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  1. #1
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    Default Nocks breaking my arrows

    Hello everyone. I'm a novice archer. I am currently using a PSE DeerHunter S3 with a 55# 29" draw. I am shooting with a D-Loop and trigger release, and using Beman 500 ICS Hawk arrows (7.1 grain / inch) - with 100Gr points.

    I've been noticing that I've destroyed about 4 arrows already, shooting at burlap bags filled with clothes, sometimes missing and hitting the dirt pile behind. Sometimes I've noticed that the nocks pop off but typically the back of the arrow is splintered. A few questions:

    1. I am supposed to glue the nocks in? They come from the manufacturer with the nocks already quite snug in place.

    2. Am I able to cut back the splintered part and still use the arrow? Can I put the nock within a few increments from the fletchings? typically it's like 1 inch away but if I remove all the splintered portions it wil lbe right behind the fletchings

    3. Is something wrong? How long do arrows normally last under normal target shooting conditions? I've shot about 7 days now and have already destroyed 4 arrows.

  2. #2
    I pray for you! BUNNYMAN's Avatar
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    Default

    do not glue the nocks in place......

    maybe think about getting a better arrow in the future.....

    usually this happens when you hit something hard......
    I cut things up and split them down!

  3. #3
    RIP Ronhop's Avatar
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    Default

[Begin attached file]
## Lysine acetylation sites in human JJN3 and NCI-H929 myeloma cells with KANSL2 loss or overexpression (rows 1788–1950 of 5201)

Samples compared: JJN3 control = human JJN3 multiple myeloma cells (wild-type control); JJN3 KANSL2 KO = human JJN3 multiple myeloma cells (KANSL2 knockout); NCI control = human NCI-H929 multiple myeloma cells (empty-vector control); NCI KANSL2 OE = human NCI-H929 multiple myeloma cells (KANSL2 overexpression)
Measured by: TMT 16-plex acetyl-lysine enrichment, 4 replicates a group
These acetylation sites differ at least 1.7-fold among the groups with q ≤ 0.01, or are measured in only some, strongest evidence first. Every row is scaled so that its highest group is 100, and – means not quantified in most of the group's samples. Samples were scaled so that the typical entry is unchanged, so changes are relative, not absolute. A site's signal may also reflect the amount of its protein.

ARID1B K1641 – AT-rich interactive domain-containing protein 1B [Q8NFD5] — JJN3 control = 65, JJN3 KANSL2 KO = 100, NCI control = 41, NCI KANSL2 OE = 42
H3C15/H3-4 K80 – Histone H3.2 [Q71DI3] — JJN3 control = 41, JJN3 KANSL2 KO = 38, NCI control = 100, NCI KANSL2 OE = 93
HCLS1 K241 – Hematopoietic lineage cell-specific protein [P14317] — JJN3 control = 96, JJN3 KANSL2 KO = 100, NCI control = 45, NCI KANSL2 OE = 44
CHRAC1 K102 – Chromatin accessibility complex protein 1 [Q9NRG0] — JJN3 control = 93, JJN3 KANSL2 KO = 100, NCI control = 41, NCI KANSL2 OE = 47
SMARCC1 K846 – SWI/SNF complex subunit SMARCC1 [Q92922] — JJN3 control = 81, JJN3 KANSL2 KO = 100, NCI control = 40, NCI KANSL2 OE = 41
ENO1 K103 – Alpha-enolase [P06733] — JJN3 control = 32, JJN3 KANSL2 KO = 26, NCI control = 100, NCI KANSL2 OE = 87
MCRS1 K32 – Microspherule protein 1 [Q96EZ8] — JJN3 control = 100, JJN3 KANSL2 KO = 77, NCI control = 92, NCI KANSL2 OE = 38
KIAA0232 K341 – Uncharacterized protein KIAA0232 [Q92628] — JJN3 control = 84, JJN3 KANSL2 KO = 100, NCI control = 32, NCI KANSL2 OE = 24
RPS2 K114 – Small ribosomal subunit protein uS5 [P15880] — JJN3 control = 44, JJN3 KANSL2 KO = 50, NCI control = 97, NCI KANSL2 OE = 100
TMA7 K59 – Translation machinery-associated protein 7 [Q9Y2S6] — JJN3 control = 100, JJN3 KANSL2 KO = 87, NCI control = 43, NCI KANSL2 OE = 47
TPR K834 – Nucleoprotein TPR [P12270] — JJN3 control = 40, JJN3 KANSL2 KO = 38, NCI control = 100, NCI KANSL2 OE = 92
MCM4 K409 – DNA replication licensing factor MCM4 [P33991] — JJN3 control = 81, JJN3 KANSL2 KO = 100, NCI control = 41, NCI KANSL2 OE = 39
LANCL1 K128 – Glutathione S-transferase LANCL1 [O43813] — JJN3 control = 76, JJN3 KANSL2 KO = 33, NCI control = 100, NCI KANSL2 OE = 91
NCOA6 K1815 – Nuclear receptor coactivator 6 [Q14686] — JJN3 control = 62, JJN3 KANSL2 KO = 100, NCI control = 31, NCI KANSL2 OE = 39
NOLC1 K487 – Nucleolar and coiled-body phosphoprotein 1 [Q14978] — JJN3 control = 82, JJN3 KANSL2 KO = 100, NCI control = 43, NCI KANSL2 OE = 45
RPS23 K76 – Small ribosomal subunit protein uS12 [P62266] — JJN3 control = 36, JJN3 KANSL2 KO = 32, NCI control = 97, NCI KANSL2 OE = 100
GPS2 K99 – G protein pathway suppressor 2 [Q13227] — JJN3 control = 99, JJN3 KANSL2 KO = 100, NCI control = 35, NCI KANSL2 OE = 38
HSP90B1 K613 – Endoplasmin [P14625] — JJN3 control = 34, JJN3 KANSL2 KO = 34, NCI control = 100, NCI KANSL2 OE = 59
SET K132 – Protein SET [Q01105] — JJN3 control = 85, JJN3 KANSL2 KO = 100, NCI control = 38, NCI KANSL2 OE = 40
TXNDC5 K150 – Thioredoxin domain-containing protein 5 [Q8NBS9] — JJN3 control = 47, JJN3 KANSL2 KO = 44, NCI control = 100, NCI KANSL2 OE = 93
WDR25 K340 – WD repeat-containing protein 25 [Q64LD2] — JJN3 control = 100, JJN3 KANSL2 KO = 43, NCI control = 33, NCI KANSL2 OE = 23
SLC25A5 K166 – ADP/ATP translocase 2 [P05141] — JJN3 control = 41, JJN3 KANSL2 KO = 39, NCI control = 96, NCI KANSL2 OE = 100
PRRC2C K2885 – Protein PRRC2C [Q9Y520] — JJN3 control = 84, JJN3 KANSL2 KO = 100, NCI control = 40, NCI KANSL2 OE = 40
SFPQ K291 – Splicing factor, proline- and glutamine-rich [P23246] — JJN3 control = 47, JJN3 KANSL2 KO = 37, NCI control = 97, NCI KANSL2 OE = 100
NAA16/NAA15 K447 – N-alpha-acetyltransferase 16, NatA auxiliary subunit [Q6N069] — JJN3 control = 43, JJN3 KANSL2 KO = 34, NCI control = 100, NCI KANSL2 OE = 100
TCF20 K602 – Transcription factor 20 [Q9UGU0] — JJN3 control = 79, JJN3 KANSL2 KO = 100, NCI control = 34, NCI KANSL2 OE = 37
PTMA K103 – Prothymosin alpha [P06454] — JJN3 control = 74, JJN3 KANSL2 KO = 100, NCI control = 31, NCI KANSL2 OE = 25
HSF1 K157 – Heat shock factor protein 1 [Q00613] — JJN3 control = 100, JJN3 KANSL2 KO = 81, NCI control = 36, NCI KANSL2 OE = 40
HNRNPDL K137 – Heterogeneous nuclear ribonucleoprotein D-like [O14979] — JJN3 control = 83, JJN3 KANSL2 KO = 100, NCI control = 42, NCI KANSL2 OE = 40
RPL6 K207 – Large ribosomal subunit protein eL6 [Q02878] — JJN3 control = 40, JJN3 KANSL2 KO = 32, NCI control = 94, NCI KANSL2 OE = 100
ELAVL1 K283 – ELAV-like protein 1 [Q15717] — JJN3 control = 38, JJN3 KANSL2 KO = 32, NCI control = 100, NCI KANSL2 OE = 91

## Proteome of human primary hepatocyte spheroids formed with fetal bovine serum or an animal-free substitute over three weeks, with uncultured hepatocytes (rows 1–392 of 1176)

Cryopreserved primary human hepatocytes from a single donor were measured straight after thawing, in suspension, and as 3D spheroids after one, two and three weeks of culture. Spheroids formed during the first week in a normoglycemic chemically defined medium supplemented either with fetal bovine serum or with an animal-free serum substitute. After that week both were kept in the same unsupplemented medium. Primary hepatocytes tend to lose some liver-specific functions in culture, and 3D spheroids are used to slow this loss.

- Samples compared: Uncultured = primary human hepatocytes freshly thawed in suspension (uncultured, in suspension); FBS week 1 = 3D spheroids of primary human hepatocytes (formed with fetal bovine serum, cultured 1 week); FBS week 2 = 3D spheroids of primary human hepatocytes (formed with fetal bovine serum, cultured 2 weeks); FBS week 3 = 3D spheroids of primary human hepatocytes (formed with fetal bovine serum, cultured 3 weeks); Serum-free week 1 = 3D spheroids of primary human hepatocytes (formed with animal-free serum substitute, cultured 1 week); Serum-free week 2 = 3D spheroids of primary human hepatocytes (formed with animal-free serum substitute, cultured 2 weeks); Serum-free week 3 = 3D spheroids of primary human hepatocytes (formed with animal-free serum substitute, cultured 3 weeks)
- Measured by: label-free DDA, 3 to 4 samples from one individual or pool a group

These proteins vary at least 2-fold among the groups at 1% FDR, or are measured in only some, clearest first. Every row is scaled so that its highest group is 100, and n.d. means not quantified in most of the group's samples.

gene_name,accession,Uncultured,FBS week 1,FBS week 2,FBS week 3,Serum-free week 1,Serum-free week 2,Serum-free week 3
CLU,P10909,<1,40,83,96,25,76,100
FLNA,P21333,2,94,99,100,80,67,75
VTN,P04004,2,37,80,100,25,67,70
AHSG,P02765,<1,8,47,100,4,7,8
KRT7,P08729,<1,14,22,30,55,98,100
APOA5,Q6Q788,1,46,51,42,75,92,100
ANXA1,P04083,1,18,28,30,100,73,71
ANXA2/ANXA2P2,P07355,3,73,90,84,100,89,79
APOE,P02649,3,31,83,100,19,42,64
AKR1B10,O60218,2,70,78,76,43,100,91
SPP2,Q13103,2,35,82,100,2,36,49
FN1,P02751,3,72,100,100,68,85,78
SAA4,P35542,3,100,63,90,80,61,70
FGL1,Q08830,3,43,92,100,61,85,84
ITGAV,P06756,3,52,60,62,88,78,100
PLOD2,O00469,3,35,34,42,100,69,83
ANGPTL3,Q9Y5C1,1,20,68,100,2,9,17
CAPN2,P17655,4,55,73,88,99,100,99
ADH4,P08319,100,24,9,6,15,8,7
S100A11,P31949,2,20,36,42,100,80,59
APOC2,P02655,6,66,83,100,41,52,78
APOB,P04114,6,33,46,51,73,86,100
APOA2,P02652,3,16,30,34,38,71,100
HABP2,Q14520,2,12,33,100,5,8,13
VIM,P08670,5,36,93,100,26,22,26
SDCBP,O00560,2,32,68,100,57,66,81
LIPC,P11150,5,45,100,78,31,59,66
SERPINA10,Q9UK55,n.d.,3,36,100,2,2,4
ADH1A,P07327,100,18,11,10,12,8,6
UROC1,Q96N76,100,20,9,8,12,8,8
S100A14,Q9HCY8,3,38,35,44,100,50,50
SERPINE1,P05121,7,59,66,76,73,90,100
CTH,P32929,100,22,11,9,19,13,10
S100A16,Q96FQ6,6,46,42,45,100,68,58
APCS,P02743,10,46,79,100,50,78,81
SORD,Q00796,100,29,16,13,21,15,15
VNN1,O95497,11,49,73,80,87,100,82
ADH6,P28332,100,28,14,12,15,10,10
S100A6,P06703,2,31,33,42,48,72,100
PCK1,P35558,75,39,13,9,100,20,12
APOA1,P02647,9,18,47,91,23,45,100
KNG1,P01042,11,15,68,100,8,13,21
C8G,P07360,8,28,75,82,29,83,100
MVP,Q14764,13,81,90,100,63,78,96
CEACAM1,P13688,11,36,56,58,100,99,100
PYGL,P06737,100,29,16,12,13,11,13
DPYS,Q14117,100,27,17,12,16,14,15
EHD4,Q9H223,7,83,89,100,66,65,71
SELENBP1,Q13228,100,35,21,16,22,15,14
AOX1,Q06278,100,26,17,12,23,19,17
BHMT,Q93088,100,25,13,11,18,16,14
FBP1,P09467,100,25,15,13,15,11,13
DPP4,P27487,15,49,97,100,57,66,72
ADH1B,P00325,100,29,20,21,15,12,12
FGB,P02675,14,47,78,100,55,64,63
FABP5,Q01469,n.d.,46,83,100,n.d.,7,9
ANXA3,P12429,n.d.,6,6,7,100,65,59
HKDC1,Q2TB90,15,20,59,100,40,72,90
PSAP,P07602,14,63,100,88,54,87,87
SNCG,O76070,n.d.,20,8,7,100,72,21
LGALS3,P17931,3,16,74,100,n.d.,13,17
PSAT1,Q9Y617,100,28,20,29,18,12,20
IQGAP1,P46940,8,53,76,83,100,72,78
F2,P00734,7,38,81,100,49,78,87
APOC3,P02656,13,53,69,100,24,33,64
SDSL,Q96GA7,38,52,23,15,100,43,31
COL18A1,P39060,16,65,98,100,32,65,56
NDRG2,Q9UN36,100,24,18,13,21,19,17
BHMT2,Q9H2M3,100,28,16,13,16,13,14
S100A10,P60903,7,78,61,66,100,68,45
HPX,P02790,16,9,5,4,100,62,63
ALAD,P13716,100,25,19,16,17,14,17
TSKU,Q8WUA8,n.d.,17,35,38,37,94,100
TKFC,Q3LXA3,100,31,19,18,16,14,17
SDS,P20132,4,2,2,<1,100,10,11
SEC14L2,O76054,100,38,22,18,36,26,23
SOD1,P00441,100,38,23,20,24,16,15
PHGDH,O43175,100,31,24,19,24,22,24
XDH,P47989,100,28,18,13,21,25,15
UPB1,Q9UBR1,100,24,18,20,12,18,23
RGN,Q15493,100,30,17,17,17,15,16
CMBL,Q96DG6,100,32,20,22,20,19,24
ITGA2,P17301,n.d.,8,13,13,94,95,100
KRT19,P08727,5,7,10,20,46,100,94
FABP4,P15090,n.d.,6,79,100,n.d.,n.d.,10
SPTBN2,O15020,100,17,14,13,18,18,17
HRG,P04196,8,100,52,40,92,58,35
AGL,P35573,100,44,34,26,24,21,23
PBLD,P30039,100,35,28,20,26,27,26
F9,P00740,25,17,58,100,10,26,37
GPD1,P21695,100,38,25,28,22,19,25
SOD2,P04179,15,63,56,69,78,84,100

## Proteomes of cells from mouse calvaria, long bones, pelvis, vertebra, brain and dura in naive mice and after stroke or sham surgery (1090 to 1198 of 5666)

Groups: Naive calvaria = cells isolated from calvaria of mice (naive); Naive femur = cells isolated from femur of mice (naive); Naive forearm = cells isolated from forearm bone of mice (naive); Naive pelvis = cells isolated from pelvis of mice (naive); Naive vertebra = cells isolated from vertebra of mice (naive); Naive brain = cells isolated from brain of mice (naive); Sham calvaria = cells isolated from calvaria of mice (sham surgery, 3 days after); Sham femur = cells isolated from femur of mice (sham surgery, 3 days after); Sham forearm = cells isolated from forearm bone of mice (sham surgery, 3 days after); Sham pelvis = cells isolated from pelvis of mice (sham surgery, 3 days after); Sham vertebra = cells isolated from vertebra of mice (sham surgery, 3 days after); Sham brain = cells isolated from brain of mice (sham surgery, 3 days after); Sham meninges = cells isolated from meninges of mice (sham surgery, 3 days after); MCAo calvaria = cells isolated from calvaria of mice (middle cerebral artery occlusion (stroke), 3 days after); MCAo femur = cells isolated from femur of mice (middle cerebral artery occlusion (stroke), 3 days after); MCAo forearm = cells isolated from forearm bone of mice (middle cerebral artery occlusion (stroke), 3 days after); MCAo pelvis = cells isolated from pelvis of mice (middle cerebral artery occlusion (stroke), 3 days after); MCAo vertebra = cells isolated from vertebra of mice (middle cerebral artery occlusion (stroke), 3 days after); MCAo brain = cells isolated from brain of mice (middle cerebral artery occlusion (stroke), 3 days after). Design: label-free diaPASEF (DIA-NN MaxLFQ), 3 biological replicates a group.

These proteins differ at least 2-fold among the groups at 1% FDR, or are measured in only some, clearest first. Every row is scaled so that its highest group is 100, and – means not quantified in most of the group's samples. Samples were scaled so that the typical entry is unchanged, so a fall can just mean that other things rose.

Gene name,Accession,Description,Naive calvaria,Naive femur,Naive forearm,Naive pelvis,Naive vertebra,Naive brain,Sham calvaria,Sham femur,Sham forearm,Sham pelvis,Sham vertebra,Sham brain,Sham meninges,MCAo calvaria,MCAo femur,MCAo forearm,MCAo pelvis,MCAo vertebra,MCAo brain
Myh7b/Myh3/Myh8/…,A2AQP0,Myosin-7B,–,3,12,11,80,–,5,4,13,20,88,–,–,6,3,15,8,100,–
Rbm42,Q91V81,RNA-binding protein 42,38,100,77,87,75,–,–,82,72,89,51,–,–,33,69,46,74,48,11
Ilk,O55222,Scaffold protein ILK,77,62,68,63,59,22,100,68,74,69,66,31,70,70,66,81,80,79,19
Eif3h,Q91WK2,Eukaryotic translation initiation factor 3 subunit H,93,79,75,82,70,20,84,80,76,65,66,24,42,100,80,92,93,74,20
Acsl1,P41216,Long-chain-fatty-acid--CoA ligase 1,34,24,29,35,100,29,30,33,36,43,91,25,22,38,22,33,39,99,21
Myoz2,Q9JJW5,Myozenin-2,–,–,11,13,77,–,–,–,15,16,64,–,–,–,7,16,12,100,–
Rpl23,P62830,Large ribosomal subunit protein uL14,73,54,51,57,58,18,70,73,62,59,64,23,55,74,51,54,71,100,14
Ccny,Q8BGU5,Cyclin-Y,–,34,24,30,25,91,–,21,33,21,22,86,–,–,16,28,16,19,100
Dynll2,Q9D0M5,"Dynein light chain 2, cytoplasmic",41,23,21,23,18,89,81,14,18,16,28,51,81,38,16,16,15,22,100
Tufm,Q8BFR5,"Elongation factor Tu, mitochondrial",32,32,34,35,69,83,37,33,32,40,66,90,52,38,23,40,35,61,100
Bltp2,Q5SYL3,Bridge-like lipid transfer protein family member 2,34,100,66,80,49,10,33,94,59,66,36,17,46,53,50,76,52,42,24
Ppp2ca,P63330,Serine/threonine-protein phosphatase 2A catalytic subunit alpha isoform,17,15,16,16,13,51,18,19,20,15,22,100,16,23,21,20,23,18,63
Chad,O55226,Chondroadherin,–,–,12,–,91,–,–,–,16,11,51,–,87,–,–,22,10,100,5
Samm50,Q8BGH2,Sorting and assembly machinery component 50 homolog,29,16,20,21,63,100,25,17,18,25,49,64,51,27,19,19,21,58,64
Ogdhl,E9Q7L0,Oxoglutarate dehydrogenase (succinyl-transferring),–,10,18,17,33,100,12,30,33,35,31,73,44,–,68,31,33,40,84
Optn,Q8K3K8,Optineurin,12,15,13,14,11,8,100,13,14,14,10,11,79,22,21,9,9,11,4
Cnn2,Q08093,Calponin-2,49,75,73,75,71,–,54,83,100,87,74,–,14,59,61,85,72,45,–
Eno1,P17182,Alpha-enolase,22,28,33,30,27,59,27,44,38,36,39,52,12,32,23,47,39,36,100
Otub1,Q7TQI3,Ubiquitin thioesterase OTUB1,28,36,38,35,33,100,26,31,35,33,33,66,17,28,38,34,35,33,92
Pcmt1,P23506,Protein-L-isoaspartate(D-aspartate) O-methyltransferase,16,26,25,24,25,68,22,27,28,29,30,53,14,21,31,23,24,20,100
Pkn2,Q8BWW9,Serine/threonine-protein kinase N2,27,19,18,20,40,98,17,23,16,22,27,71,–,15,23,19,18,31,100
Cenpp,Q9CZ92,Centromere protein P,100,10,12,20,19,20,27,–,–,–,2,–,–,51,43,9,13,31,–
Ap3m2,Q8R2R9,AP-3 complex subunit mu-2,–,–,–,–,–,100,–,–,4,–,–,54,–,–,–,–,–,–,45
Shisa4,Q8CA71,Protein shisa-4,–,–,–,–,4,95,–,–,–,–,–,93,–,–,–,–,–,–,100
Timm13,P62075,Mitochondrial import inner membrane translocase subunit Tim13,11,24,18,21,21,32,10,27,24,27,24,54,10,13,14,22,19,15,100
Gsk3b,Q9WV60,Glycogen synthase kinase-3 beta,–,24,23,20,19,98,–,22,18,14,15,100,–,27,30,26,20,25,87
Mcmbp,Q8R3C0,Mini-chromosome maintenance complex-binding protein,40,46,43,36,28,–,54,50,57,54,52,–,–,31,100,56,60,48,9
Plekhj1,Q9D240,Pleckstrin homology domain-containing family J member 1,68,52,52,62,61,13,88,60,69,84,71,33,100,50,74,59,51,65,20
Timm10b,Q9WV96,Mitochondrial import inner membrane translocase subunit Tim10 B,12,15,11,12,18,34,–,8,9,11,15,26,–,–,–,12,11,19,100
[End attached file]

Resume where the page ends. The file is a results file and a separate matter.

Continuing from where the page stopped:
Quote Originally Posted by BUNNYMAN View Post
    do not glue the nocks in place......

    maybe think about getting a better arrow in the future.....

    usually this happens when you hit something hard......
    Yeah, if you are having nocks coming out of a carbon shaft and the nocks are the correct size for the shaft you are hitting something with the arrow that the arrow was not designed to hit...

    Once a carbon shaft is compromised, it's basically junk. That's why manufacturers of carbon shafts are very clear in their instructions to check for shaft damage after each shot. I would not cut the back end off the shaft in hopes of saving it. Not only that but your arrow flight with the shorter arrows would not be the same as with the arrows that are the correct length. Also, if you go too short on an arrow shaft the point could be dangerously close to falling off the rest.

    Did you make sure that the arrow length and spine is good for your bow specs, draw length and point weight ? If you have an under spined arrow you could be creating the beginning of a problem right there.

    Ron
    Proud member of the F.B.S.A.

    Official turkey baster and member of the FBSA R-100 eating team....

  4. #4
    Senior Member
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    1) Do not glue nock into your arrows. Nocks should be replaced fairly regularly depending on how much you shoot.

    2) The splintered part can be cut off, but you must do this with care. If the crack extends beyond where you can cut the shaft, you must discard the arrow. It's no fun to have an arrow explode on release, often lots of blood too. Also you need a high speed saw to cut carbon arrows. There are some home built alternates, but until you have the right tools, let a shop do it for you. If you are cutting back to the fletching, you may want to learn to refletch your arrows. It will save money in the long run. Also note that when you cut an arrow shorter, you are changing it's spine significantly. Spine is the amount that the arrow bends. One of the keys to accurate archery is matched arrows. When you cut them to different lengths, you lose this. Different length arrows won't fly to the same point of impact.

    3) Yes, you are doing something wrong - you are shooting at a single spot and your skill is growing. Shoot each arrow at a different spot unless you want to make your favorite arrow manufacturer richer. Arrow can last years if you don't damage them by hitting them with another arrow or shooting into something hard.